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Setting up the amplifier

The amplifier that I choose to work with these speakers comes from Adafruit, and it comes disassembled. However, the assembly is very simple with access to a soldering iron.

Start by placing the capacitor into the spot shown below. Make sure to put the longer leg of the capacitor into the positive marked hole, as this is crucial to how the capacitor operates. Bend the lead against the PCB and solder the leads to the board. Be careful not to burn the board too much with your soldering iron. Once the leads are soldered, clip the remaining pieces of the legs down to a reasonable size.


Next, place the two speaker terminal blocks into their respective spots at the end of the board (shown below). Make sure that the metal side of the terminal block is facing away from the board. Use some tape to keep these blocks in place, and solder the 4 leads onto the board. There is no need to clip the ends of the leads here.


Finally, we need to setup the amplifier for analog control. To do this, we first need to solder the connections on the board labeled “AD1”, “AD2”, and “Analog” (as shown below, left side). Make sure that the solder fully bridges these connections. Next, solder in the potentiometer included with the amplifier. This is placed in the corner of the board as shown below (right side). It is best to solder the side labeled 3 on the pot to the hole labeled 3 on the board, however this is not necessary if the sizing does not allow it. Once this is in place and soldered, the leads can be clipped slightly.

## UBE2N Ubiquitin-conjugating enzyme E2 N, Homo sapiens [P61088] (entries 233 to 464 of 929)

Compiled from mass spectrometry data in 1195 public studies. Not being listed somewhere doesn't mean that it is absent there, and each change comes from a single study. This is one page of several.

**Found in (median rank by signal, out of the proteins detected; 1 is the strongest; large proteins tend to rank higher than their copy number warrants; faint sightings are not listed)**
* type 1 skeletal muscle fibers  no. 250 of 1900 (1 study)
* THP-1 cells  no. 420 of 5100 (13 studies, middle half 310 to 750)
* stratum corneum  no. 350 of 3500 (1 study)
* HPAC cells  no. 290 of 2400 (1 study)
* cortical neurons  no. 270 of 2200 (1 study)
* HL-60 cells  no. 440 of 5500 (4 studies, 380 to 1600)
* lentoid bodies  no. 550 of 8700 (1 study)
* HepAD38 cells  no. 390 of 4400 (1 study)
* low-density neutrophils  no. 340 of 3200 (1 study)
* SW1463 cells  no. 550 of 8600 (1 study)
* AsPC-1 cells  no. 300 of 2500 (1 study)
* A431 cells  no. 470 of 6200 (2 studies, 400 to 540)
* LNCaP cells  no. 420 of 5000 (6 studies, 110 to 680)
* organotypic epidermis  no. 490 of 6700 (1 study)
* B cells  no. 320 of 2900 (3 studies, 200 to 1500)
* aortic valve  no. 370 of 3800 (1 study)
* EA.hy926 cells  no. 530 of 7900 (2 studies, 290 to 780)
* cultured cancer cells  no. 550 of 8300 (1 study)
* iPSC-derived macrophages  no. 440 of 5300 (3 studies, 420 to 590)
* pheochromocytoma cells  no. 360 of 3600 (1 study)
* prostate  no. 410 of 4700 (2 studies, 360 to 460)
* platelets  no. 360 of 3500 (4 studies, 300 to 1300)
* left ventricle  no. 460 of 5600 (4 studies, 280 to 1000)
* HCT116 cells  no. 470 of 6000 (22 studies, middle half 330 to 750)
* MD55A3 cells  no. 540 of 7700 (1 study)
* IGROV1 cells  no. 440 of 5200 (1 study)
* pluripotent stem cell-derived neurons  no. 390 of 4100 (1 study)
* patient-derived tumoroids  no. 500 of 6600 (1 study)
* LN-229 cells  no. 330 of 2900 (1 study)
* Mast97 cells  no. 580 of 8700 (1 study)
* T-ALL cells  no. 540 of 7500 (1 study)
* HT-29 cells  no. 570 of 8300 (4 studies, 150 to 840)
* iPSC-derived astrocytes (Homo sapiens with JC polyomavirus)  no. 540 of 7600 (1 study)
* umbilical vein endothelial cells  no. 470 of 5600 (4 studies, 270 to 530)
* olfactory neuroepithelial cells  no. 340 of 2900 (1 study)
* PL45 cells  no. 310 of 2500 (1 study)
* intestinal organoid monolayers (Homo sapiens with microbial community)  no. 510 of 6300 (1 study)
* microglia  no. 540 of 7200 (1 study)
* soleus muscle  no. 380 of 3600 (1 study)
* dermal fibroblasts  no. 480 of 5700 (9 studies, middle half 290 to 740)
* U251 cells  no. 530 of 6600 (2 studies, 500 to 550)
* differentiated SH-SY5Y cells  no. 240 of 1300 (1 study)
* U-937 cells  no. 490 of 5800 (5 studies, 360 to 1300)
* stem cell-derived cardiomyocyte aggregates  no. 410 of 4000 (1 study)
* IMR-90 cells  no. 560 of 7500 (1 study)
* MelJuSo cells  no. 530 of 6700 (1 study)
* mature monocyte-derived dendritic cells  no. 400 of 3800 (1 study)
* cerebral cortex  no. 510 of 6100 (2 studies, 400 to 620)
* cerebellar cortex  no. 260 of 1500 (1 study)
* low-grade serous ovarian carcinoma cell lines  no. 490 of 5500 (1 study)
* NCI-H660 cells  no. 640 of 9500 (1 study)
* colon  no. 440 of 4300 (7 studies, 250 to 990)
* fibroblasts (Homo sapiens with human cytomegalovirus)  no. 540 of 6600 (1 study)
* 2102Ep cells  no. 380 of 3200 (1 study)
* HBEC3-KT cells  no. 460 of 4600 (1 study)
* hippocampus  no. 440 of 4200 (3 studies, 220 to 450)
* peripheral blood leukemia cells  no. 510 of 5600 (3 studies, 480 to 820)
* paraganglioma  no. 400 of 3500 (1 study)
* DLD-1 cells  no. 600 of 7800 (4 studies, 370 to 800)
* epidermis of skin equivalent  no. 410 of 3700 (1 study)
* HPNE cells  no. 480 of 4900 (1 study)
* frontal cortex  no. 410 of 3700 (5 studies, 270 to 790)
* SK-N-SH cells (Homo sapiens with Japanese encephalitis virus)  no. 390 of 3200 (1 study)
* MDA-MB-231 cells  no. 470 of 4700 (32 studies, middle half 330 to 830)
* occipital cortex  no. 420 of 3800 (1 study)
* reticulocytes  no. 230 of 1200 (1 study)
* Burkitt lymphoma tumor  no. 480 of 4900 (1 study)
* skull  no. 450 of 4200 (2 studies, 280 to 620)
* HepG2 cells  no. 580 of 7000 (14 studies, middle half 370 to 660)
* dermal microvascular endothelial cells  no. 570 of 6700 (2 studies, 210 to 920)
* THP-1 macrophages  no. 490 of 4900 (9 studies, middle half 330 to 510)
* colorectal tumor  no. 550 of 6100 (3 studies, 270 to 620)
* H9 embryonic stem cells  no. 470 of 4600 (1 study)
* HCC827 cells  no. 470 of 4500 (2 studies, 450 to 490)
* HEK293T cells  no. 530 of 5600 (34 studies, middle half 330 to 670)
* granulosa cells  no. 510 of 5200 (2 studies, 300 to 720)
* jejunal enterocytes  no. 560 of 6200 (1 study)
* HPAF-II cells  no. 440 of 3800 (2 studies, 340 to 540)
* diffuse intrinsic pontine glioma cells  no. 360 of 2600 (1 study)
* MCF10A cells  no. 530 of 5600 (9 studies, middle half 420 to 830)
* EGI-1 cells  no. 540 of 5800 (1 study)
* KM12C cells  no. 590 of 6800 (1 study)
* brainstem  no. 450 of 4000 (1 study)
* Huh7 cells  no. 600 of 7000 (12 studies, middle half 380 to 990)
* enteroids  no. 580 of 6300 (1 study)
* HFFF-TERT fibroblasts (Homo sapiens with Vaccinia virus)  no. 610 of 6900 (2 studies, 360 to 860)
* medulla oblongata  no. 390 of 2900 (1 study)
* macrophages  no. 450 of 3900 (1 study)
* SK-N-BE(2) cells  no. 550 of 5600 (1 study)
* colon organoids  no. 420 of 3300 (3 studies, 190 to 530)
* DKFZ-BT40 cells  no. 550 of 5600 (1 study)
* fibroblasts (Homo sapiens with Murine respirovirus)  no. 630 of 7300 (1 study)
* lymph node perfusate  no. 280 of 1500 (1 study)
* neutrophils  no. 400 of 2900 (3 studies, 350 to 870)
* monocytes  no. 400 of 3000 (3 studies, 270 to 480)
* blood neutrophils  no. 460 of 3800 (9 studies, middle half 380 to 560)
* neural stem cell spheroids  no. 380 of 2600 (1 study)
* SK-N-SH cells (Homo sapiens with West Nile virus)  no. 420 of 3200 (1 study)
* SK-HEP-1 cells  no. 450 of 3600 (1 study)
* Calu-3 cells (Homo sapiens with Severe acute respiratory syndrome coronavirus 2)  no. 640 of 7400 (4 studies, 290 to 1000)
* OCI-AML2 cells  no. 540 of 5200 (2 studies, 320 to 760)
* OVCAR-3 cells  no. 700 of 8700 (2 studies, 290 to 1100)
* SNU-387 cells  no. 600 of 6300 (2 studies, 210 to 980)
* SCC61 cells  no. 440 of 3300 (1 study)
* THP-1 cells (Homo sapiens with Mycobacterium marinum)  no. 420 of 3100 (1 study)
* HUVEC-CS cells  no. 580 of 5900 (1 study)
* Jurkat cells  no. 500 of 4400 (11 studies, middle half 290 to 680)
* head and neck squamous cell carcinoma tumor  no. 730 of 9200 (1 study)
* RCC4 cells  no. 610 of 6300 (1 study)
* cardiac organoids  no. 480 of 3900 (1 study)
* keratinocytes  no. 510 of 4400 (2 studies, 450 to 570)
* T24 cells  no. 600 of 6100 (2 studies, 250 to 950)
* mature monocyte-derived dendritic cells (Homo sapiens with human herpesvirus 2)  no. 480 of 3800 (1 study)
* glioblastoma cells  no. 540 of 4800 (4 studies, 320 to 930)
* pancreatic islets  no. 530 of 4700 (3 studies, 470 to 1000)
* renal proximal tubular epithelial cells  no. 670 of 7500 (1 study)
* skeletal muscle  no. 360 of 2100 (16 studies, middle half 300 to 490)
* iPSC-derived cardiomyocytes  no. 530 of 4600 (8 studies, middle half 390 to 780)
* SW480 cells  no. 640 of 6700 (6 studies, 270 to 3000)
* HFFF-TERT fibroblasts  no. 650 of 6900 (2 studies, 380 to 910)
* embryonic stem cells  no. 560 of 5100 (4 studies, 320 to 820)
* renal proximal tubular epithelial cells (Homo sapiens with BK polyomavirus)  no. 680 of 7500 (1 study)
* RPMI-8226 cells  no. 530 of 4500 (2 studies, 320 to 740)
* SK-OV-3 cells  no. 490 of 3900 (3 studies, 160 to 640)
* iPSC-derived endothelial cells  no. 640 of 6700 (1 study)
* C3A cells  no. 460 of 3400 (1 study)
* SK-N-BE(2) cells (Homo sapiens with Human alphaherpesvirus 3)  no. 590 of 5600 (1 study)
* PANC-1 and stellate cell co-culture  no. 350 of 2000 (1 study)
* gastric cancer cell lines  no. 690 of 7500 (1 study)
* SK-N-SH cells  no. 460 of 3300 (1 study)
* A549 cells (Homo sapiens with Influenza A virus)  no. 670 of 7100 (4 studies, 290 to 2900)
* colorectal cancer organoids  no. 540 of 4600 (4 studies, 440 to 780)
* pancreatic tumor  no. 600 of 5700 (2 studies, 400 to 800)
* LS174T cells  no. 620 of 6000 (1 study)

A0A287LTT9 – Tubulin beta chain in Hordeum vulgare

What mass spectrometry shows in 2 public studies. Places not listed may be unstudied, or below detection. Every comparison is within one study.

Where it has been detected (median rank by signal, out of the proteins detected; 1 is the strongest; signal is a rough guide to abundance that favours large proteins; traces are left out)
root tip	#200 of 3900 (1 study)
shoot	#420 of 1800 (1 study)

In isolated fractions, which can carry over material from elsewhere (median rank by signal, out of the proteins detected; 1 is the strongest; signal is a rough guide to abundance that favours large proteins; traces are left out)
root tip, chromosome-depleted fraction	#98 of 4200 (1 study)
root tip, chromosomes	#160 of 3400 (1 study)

learn.adafruit.com_system_assets_assets_000_015_144_medium800_adafruit_products_jumpers.jpg learn.adafruit.com_system_assets_assets_000_015_146_medium800_adafruit_products_potin.jpg

After testing out the circuits listed in this tutorial, I realized that the amplifier I chose for this project filters out the low frequencies used to light up the LEDs. In order to fix this, we must solder onto the amplifier the terminal block with three inputs, as shown above (left). This is soldered right next to the audio jack input, and allows us to use the input straight from the audio jack to pulse our LEDs with the extra circuit that we create for the LEDs to operate at lower volumes. Solder this terminal block on just as the others in this tutorial.

Now you are ready to test the amplifier! Refer to the testing page for more info on this process.

amplifier_circuitry.txt · Last modified: 2016/04/04 22:23 by dwallace